Investors largely expected the FOMC to cut rates by a quarter point.The Fedread more
India could benefit from the fallout in the U.S.-China trade war, experts told CNBC — but much-needed reforms on land and labor could prove to be a challenge for companies...Asia Economyread more
The FAA administrator's comments come on the eve of his visit to Boeing facilities outside Seattle. While there, he's scheduled to meet with Boeing executives and be briefed...Airlinesread more
The photo depicts Canadian leader Justin Trudeau wearing a turban and robe, with dark makeup on his hands, face and neck. Liberal Party spokesman confirms the photo is of...Electionsread more
As the Fed was meeting to consider cutting interest rates, it lost control of the very benchmark rate that it manages.Market Insiderread more
CBS, CNN and other major media companies are starting to pull e-cigarette advertising off their airways, as the death toll from a mysterious vaping-related illness continues...Health and Scienceread more
The U.S. Federal Reserve on Wednesday cut its overnight rate by 25 basis points to a range of 1.75% to 2%, a move that was widely expected. The central bank, however, appeared...Asia Marketsread more
Investors bought bank stocks because there's a chance the Federal Reserve's interest rate cut may "put an end to this artificially inverted yield curve," Jim Cramer says.Mad Money with Jim Cramerread more
AT&T is considering selling DirecTV, according to a report in the Wall Street Journal.Technologyread more
The Facebook CEO will talk to policymakers "about future internet regulation," according to a spokesperson.Technologyread more
Disney CEO Bob Iger writes in his autobiography that he believes he would have discussed combining Disney with Apple had Steve Jobs lived.Technologyread more
Visa, the world's largest payments network operator, reported better-than-expected quarterly profit and revenue, boosted by the inclusion of Visa Europe's results and as customers spent more using its network.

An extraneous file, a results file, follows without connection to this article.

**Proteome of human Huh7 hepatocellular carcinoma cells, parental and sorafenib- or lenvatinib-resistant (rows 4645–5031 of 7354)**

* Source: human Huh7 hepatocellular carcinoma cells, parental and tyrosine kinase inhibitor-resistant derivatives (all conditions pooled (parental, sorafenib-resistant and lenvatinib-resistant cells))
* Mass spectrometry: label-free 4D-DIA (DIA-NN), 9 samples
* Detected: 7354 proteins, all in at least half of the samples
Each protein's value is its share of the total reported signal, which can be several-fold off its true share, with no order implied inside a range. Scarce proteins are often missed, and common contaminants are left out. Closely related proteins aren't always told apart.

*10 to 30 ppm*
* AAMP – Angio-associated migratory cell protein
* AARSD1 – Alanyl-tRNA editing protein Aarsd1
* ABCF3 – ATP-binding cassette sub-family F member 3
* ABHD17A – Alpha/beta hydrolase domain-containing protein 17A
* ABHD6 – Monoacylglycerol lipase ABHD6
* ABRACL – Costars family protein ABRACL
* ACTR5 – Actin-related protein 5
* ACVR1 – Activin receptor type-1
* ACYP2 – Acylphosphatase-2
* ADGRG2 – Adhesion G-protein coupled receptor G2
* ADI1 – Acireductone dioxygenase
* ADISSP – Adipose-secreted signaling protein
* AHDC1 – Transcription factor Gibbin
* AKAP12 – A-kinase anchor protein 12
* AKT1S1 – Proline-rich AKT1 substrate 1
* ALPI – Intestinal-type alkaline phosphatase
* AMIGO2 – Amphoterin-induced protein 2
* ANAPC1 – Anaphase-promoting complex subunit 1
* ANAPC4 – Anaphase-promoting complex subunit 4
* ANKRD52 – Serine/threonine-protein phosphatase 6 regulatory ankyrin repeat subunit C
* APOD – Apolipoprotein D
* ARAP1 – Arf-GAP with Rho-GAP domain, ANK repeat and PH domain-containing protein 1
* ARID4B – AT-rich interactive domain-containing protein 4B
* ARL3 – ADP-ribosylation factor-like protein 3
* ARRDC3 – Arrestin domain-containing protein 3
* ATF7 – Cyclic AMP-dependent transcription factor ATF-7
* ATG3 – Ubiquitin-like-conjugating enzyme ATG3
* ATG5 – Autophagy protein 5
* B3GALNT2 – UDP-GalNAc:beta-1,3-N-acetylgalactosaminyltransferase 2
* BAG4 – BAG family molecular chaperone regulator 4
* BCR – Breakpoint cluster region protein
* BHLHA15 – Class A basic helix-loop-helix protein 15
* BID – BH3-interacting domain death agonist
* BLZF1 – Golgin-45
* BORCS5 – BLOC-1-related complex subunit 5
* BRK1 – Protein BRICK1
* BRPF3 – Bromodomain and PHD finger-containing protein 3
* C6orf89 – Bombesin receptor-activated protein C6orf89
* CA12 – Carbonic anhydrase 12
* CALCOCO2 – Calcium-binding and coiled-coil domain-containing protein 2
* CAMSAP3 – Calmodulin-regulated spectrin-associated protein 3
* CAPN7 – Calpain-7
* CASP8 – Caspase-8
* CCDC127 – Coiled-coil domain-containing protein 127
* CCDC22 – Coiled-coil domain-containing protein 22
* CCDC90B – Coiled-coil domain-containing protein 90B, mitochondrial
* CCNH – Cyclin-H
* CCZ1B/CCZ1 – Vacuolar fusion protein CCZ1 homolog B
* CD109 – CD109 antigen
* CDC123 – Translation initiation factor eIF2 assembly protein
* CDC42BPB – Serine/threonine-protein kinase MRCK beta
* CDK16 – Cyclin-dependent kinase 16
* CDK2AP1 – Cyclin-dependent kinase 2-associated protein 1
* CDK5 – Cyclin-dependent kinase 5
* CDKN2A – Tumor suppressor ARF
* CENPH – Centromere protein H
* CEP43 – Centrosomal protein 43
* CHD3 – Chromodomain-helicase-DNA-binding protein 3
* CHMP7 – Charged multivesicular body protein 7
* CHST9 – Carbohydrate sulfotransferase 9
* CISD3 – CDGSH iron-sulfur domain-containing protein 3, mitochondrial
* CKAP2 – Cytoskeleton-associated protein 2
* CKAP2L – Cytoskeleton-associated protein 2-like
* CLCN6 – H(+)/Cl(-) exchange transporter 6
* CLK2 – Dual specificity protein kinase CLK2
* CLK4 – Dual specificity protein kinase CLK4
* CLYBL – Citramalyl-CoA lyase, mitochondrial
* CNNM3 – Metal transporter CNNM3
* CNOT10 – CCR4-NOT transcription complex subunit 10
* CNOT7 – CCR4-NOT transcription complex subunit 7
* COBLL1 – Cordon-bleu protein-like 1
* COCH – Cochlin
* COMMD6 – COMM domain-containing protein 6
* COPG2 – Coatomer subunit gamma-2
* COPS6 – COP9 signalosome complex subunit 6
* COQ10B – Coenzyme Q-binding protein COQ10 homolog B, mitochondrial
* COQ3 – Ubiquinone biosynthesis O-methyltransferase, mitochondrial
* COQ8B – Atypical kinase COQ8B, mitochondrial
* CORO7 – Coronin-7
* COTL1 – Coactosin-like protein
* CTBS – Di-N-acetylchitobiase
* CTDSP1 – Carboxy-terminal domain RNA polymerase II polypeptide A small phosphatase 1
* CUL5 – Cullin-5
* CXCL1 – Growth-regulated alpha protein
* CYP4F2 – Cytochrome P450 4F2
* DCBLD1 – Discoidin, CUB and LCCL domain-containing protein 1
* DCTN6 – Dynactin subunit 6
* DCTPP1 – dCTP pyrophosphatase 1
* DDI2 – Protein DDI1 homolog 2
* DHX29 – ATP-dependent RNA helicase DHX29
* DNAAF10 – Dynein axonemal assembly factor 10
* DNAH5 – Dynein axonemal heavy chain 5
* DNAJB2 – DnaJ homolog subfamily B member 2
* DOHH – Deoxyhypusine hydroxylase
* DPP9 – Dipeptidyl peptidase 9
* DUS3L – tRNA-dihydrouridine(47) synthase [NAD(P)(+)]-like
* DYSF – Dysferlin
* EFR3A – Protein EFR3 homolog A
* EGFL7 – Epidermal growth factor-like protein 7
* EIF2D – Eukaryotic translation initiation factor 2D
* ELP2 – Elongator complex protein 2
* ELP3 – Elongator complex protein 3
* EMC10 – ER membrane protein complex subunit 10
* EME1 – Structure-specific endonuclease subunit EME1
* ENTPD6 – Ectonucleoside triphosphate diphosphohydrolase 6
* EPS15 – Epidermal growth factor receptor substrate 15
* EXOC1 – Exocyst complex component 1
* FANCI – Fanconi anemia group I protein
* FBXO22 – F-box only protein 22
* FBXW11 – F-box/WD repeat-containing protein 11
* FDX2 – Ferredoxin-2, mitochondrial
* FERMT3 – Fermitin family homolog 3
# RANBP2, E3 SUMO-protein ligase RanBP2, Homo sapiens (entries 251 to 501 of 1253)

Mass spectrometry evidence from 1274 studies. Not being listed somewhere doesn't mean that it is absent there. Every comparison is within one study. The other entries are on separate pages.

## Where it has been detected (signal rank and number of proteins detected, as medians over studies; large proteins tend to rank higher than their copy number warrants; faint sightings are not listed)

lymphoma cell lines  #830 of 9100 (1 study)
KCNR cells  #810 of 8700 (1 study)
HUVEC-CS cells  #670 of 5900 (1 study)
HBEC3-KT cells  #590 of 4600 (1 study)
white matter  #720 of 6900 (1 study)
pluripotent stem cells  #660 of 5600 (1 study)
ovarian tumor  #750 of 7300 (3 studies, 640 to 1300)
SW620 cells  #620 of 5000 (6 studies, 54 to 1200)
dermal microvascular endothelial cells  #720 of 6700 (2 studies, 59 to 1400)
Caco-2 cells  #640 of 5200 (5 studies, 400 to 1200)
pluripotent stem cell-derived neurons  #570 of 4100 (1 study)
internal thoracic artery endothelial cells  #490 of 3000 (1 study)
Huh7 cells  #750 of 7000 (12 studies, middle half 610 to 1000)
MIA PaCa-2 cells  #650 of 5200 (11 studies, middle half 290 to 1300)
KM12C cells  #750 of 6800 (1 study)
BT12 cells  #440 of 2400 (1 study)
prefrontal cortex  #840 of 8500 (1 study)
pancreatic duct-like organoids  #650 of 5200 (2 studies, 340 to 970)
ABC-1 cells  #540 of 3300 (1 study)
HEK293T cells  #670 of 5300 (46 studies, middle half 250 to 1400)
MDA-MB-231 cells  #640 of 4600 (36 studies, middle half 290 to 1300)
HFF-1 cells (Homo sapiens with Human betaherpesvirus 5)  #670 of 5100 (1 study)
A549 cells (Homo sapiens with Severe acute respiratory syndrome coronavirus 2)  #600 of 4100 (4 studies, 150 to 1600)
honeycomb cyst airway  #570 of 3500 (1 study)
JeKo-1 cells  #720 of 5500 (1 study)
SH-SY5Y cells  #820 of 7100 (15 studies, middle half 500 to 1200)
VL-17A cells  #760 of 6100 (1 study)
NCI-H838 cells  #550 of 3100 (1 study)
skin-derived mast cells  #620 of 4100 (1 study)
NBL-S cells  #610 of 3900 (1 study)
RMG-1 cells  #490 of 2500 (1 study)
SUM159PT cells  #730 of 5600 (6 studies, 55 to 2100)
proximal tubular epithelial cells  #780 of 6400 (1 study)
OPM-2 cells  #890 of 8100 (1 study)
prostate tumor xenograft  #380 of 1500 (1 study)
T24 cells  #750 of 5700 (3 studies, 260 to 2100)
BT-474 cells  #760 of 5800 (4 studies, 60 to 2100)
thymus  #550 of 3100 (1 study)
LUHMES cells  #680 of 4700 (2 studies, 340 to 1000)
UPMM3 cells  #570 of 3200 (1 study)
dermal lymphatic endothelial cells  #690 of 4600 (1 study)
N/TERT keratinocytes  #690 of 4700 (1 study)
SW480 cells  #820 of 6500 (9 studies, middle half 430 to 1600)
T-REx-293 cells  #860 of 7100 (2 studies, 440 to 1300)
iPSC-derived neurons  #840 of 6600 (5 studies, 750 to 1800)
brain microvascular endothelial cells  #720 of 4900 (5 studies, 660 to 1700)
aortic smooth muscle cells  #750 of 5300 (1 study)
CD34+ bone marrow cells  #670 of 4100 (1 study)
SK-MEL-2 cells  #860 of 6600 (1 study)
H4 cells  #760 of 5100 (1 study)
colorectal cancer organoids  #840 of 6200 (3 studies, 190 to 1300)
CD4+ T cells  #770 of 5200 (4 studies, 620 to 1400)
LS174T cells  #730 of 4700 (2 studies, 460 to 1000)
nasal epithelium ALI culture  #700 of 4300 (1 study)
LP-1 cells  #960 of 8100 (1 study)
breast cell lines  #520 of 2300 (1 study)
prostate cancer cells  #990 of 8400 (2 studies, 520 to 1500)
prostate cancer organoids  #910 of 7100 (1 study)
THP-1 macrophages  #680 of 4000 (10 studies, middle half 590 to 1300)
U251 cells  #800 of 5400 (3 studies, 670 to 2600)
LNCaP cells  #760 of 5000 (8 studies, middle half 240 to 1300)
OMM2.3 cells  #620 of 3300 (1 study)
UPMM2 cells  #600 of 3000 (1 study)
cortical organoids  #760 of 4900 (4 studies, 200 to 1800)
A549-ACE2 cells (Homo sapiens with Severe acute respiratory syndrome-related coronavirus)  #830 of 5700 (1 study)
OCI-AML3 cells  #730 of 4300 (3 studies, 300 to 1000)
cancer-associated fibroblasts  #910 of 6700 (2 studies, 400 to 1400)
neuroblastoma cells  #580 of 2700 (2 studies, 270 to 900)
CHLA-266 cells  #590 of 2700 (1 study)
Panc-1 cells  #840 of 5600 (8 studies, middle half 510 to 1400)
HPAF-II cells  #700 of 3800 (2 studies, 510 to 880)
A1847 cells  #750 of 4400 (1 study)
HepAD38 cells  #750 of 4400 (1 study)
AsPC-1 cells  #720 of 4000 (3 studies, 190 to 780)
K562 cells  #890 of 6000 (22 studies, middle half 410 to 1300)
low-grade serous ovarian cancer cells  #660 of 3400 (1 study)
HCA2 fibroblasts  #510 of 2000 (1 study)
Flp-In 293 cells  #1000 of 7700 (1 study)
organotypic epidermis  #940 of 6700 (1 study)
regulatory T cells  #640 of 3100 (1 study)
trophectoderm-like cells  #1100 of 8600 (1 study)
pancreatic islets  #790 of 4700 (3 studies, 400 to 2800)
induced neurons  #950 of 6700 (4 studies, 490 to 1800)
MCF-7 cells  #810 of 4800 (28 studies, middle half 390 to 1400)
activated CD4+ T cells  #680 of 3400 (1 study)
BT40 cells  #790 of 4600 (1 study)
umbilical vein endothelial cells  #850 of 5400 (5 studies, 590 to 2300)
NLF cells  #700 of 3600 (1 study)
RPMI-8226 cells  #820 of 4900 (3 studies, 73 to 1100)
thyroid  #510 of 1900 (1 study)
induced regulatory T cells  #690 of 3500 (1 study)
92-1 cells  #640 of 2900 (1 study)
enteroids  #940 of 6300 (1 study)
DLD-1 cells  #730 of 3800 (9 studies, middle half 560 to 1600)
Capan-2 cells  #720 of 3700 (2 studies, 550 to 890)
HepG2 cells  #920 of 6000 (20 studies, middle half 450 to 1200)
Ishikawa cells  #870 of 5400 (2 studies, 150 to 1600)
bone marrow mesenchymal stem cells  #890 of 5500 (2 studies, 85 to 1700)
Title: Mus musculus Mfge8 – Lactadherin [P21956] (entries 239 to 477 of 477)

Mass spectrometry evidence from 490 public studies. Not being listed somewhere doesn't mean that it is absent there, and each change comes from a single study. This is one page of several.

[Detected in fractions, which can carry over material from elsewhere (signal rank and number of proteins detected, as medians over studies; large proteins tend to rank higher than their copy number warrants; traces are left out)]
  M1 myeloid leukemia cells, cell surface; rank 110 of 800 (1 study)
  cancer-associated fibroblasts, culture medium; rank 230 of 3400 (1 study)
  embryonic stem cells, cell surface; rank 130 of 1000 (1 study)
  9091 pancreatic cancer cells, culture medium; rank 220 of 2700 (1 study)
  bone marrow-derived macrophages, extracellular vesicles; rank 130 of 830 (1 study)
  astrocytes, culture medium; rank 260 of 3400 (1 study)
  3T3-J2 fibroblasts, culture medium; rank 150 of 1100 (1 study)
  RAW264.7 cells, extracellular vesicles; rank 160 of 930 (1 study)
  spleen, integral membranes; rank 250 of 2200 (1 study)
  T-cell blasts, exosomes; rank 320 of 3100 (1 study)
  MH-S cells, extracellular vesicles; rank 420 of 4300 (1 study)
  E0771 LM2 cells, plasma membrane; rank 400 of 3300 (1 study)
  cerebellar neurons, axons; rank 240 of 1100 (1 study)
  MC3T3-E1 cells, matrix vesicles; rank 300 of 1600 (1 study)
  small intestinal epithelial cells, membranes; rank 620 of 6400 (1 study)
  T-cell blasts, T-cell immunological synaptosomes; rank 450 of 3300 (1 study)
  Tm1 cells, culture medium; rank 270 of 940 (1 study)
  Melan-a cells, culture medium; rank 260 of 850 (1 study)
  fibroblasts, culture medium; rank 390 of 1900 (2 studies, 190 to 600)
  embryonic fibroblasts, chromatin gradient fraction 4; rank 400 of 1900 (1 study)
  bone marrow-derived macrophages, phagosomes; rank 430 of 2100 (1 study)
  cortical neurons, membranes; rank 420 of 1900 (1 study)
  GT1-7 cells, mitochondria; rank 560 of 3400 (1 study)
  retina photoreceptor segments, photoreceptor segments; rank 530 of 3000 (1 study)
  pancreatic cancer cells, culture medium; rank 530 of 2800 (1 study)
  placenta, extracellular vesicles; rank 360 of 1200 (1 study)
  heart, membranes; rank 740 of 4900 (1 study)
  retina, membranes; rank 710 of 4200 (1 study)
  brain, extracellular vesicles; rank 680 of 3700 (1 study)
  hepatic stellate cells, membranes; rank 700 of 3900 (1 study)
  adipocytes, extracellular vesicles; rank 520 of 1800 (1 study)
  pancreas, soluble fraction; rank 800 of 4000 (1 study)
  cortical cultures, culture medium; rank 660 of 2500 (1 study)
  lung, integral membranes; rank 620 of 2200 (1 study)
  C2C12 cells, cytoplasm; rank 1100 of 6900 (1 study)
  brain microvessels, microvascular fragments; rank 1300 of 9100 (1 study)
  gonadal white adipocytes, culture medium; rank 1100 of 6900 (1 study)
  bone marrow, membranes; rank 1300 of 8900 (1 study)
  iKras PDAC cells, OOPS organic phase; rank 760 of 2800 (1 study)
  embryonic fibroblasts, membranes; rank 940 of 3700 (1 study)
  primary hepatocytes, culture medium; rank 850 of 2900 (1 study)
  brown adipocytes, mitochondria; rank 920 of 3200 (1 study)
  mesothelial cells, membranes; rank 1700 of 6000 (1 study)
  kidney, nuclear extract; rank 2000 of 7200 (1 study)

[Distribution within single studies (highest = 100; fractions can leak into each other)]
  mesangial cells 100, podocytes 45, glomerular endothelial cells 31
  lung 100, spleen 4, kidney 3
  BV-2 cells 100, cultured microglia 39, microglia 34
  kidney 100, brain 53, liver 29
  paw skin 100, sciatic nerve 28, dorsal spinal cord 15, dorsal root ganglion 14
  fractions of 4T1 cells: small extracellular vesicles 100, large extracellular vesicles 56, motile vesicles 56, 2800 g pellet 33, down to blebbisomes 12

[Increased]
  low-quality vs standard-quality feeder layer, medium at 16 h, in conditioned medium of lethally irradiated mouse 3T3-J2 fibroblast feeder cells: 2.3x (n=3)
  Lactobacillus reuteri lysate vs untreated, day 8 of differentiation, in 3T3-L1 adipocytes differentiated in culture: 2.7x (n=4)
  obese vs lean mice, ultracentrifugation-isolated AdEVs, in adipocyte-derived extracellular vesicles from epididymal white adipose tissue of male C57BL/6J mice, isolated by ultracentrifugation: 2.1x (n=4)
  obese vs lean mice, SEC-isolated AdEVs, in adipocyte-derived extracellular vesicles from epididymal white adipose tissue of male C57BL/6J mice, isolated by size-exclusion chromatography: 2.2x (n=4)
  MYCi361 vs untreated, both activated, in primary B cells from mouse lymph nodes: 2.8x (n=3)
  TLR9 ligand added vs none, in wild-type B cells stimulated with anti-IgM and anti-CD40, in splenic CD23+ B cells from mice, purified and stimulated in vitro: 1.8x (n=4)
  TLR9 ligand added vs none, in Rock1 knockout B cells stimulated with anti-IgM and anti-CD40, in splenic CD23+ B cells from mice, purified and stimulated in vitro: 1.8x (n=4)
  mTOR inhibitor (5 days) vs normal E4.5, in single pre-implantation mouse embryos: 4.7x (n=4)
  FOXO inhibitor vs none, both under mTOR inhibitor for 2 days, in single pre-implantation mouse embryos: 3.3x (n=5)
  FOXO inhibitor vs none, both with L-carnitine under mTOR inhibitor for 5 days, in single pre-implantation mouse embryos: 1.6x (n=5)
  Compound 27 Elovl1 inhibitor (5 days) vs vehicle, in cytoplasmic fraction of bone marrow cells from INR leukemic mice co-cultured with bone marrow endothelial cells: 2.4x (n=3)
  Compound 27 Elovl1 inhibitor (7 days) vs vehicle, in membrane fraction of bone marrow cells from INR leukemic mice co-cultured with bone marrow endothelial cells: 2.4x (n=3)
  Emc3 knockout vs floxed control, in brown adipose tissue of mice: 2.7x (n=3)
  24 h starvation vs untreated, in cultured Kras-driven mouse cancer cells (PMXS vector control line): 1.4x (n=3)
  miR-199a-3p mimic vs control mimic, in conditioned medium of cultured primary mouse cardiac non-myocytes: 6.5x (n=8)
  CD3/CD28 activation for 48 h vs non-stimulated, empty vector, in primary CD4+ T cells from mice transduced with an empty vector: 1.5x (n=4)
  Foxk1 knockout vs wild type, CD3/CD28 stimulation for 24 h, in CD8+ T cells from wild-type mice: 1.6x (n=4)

The company said total payments volume increased 47.1 percent to $1.86 trillion on a constant dollar basis in the fourth quarter ended Sept. 30, from a year earlier.
"We have begun to see the benefits from our acquisition of Visa Europe and strong cost discipline helped our results," Chief Executive Charles Scharf said in a statement.
Scharf last week said he would be stepping down effective Dec. 1. The last big move in his four-year tenure was the consolidation of Visa's position as the world's largest payments processor with the $23 billion deal to buy Visa Europe, a deal that was completed in June.
The United States accounted for about 41 percent of the total payments volume in the latest quarter, while Europe accounted for about 25 percent, Visa said.
Cross-border volumes jumped 149 percent, including Visa Europe and on a constant dollar basis.
Operating expenses rose 27 percent to $1.64 billion, mainly driven by the inclusion of Visa Europe, the company said.
Excluding special items, the company earned 78 cents per share, beating the average analyst estimate of 73 cents, according to Thomson Reuters I/B/E/S.
Total operating revenue rose 19.3 percent to $4.26 billion, brushing past expectations of $4.23 billion.
For the current financial year, the company expects adjusted earnings per Class A share to grow in the mid-teens and net revenue to grow in the 16 percent to 18 percent range, both on a nominal dollar basis.
Analysts were expecting earnings per share to rise 16.9 percent and revenue to grow 19.6 percent.
The uncertainty related to Brexit and economic weakness in Europe are likely to hurt both domestic and cross-border volumes in 2017, Chief Financial Officer Vasant Prabhu said in a post-earnings call.
Visa's shares were down 0.4 percent in choppy trading after the bell.
Up to Monday's close of $83.17, the company's shares had risen about 7.2 percent this year, compared with a rise of about 6 percent for MasterCard.
MasterCard, San Francisco-based Visa's closest rival, is scheduled to report its fourth-quarter results on Oct. 28.